At the end of the book of Genesis, Joseph and his family are in the land of Egypt, in the area of Goshen, now a large family of power and prestige because of God blessing Joseph.
But in just a few short generations new Egyptian leaders forget about Joseph and what he had done for the country, and a level of resentment arose for the people of Jacob, which culminated in them being enslaved by the Egyptians. Eventually God heard the cries of his chosen people and found them a leader to bring them out of Egypt, Moses.
Moses, whose name means “drawn out”, after the unique way in which he was found by his adoptive family, was the biological son of Amram and Jochebed. Exodus 6 notes that Amram is the son of Kohath, who is the son of Levi, the namesake for one of the twelve tribes of Egypt. Sometimes the genealogies listed in the Bible skip generations for various reasons, but the main point of this passage is to demonstrate that Moses is a close and direct link in the people of God’s promise, another step in the long line of people set apart by God since Abram. He and his brother Aaron and sister Mariam, while not perfect, were a family put in place by God to be used by him to bring the people out of Egypt and eventually into the Promised Land.
What is the connection between Jacob’s family and Moses?
What is the significance of Moses coming from the line of Levi?
Why does God keep choosing people to accomplish his plans? Why not do things himself?
Before the Exodus
When Moses was an infant Jochebed, his mother, placed him in a basket and put the basket into the Nile, as a way to avoid Moses being killed, as was a law at the time for all Hebrew boys born at this time. The floating basket was discovered by Pharaoh’s daughter, who took Moses in as her own child. In an interesting twist by God, when Pharaoh’s daughter declared out loud that she needed to find a wet-nurse to care for the child, Moses’s older sister Miriam, who was nearby, told her that she knew just who to ask. As a result, Moses’ mother, who thought she lost him forever, was given the opportunity to raise her own son again.
We do not have much information on the first part of Moses’ life growing up in the family of the Pharaoh, however, it would appear that at some point he was made aware of his heritage. Exodus chapter 2 tells the story of Moses seeing an “Egyptian beating a Hebrew, one of his own people.” Moses’ anger gets the best of him and he kills the Egyptian, hiding his body in the sand. When the Pharaoh hears of this crime, Moses flees in fear, out to the land of Midian.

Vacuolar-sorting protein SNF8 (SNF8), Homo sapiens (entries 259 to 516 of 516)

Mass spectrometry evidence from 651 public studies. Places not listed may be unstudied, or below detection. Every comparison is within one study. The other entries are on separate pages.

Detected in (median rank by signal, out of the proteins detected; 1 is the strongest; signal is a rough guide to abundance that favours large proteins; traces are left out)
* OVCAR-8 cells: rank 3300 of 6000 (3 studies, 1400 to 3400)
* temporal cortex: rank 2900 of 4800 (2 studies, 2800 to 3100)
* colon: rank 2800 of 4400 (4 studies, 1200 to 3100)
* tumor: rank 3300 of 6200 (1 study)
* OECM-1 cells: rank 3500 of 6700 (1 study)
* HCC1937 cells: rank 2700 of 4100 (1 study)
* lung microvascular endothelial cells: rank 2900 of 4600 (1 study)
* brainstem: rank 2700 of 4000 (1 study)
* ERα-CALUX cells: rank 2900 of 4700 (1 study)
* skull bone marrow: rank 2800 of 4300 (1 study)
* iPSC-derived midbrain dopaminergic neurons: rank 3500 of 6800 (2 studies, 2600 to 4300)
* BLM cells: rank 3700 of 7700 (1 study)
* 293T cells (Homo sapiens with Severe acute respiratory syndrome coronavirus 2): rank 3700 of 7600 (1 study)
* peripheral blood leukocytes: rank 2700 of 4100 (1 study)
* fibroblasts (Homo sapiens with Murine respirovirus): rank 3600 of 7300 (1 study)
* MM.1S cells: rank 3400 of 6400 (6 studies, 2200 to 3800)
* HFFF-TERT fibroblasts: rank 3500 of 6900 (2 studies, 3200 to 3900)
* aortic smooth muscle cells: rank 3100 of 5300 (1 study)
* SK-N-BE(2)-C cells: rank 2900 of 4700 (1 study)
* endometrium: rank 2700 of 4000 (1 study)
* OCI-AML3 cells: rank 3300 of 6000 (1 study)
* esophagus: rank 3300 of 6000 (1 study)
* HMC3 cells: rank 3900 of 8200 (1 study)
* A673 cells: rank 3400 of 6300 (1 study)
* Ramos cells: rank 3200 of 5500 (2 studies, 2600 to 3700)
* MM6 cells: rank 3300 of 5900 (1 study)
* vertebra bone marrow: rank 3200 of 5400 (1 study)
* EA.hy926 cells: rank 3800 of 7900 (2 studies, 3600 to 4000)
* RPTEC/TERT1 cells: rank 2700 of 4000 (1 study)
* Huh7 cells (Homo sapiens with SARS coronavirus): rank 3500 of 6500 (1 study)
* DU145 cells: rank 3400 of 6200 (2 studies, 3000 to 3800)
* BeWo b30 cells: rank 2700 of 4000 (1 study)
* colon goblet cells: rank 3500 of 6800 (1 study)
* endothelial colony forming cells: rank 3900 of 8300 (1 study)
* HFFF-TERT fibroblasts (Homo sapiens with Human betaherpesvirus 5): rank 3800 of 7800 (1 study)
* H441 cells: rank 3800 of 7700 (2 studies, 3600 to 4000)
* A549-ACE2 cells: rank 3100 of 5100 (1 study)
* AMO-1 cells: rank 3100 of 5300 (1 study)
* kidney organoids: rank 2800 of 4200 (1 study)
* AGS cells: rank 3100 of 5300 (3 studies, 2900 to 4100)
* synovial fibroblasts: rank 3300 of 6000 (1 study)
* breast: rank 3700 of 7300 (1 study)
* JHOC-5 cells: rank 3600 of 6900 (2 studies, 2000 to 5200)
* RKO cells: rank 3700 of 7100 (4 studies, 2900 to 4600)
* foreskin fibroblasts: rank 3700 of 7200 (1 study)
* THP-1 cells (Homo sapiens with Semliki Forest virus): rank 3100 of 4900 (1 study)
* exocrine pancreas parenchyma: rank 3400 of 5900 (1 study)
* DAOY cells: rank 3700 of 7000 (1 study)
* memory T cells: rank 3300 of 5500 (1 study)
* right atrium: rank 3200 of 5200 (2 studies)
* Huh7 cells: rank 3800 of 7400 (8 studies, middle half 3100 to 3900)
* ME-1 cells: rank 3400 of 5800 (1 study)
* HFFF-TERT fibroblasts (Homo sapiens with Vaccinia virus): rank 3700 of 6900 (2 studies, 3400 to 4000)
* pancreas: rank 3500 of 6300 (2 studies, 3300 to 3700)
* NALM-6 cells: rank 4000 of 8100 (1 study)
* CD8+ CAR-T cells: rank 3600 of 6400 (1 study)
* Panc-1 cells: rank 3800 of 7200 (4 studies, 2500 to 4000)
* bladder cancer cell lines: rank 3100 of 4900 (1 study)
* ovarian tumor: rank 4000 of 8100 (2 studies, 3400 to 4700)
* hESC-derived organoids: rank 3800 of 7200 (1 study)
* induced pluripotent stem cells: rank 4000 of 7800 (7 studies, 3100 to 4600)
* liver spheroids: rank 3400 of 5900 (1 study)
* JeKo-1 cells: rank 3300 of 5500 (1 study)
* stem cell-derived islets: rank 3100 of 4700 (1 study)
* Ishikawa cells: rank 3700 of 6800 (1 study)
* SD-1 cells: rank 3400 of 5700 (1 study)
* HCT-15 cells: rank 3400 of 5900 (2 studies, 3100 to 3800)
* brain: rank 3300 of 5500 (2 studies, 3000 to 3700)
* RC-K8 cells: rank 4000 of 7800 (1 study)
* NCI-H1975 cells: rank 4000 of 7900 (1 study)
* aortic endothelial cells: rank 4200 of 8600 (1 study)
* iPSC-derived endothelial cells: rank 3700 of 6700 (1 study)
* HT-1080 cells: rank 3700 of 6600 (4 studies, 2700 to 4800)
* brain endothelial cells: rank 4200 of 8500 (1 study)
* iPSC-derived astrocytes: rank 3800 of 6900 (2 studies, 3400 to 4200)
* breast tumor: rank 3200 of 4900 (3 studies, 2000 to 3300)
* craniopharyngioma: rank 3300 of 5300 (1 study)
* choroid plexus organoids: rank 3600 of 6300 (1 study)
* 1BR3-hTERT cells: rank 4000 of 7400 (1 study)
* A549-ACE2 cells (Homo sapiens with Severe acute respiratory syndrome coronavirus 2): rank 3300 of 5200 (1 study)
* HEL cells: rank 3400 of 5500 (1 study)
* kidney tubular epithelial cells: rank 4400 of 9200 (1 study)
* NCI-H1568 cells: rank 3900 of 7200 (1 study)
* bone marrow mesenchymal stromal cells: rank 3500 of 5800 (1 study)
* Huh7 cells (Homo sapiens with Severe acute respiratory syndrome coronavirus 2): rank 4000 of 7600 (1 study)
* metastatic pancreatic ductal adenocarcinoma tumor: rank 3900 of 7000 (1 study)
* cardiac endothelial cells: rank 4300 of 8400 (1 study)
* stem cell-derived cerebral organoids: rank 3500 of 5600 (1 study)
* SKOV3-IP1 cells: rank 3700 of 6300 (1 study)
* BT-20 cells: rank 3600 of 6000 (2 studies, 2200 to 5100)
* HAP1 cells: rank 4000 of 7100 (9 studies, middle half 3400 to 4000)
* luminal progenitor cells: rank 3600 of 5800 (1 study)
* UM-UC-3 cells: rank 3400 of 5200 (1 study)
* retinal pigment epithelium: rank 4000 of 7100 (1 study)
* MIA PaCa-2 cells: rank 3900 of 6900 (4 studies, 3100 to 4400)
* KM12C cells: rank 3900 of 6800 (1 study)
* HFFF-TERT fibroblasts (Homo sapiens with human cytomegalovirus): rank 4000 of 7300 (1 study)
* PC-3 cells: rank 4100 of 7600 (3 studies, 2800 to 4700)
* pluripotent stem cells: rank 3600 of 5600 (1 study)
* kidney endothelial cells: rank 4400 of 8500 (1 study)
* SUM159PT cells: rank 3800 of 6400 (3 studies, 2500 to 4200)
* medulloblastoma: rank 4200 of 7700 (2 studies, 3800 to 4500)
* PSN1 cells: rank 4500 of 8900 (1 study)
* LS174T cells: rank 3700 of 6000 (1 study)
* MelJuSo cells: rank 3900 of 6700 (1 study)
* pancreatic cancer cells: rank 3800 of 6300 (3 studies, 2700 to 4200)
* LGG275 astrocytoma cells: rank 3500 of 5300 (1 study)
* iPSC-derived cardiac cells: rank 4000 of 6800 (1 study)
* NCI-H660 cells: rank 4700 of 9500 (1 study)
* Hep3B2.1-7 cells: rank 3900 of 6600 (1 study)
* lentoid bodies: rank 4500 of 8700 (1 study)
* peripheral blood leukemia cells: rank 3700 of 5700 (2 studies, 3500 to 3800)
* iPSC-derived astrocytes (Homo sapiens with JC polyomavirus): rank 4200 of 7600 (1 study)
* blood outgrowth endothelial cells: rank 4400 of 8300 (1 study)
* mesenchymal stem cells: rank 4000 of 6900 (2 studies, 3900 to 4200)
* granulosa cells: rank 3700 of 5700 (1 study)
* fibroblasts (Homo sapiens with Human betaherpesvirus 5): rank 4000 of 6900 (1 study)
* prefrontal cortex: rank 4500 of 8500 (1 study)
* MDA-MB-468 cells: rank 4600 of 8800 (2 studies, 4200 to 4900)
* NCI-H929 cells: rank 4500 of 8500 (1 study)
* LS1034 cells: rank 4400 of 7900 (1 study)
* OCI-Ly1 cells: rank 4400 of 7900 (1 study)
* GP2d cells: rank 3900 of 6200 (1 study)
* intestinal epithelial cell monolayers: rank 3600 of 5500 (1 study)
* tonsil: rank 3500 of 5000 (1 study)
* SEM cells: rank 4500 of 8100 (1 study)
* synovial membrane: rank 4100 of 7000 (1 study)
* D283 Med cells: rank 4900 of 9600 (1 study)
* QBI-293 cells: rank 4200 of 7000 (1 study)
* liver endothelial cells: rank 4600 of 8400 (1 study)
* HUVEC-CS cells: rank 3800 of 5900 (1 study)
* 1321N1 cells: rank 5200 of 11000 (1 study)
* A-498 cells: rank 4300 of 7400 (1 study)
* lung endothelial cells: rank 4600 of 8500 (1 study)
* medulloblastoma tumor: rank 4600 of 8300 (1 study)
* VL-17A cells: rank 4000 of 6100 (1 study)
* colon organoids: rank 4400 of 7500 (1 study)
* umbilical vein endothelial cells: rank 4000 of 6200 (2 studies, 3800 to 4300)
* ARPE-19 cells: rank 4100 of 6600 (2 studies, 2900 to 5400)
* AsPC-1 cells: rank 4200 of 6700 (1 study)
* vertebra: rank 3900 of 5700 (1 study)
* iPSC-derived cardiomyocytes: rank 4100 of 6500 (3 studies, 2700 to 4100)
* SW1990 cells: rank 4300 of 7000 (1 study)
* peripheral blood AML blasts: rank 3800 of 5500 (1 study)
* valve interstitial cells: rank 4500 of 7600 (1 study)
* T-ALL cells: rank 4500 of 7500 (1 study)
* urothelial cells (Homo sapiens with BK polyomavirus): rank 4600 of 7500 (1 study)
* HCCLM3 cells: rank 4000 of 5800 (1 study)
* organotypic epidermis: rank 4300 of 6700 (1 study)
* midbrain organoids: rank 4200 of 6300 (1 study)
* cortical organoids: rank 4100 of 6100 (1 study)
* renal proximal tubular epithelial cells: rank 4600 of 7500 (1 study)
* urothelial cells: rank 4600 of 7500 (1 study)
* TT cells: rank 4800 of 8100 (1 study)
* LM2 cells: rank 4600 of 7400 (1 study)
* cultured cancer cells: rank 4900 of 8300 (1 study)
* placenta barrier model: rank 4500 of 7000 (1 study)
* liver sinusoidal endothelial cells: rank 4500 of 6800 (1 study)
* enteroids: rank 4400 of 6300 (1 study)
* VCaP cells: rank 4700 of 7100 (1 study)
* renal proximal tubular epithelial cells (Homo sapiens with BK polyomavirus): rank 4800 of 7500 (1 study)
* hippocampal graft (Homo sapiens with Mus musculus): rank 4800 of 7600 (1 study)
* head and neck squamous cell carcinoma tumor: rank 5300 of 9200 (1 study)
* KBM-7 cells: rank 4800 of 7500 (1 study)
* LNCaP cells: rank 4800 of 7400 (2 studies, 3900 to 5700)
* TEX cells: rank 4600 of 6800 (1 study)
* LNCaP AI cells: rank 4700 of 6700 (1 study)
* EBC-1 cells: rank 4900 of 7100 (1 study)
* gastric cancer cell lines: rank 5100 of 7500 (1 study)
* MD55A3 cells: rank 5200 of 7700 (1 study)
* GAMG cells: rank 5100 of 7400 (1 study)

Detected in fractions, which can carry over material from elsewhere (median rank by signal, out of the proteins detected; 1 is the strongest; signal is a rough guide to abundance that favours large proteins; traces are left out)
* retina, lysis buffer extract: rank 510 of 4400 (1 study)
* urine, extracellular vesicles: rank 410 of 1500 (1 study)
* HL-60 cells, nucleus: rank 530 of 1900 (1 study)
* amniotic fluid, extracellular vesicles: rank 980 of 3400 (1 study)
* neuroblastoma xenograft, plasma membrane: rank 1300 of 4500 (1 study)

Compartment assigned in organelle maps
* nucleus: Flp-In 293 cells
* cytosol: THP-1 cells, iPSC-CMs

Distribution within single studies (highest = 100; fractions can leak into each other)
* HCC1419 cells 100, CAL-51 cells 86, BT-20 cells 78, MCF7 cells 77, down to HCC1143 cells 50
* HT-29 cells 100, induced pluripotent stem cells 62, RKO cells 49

When Moses goes to Midian he finds a group of shepherdesses in distress and defends them, gaining the respect of Jethro (also called Reuel), their father. Jethro eventually has Moses work for him and allows him to marry one of his daughters. Moses’ relationship with Jethro would be very important to him over the years, as demonstrated in Exodus 18, where they reunite and worship God together.
In what ways can we see God working through Moses’s life up to this point?
What led to Moses fleeing Egypt?
Moses is 80 before he is called back to Israel. How does that change the way you think about how God uses you in your life?
Drawn Out to Lead Israel
It is while he is working for Jethro as a shepherd that Moses eventually finds himself on the mountain of Horeb, which came to be known as the Mountain of God. Here is where he sees the burning bush and speaks to God. This is where God first declares himself as the God of “Abraham, Isaac and Jacob.” It is also where God tells Moses to refer to him as “I am” when he goes back to his people. From that phrase is where the Israelites get the name Yahweh. Even through Moses was reluctant, shy and anger prone, God encouraged Moses to go back to Egypt, stand against Pharaoh and lead God’s people to freedom, which he did.
After bringing his people out of Egypt Moses took the people to Mount Saini, where God gave him the Ten Commandments to pronounce to his people. Moses led the people through the desert, but unfortunately was not able to enter the Promised Land, once again, due to him acting out in anger against God. Even though he was denied passage into the land he was appointed to lead his people to, Moses is renowned as one of the greatest prophets, priests and leaders of Israel until Jesus.
What significance did God show by professing himself as “I am”?
What does it mean for us that God was able to use Moses for such good things even though he was shy, nervous and anger prone?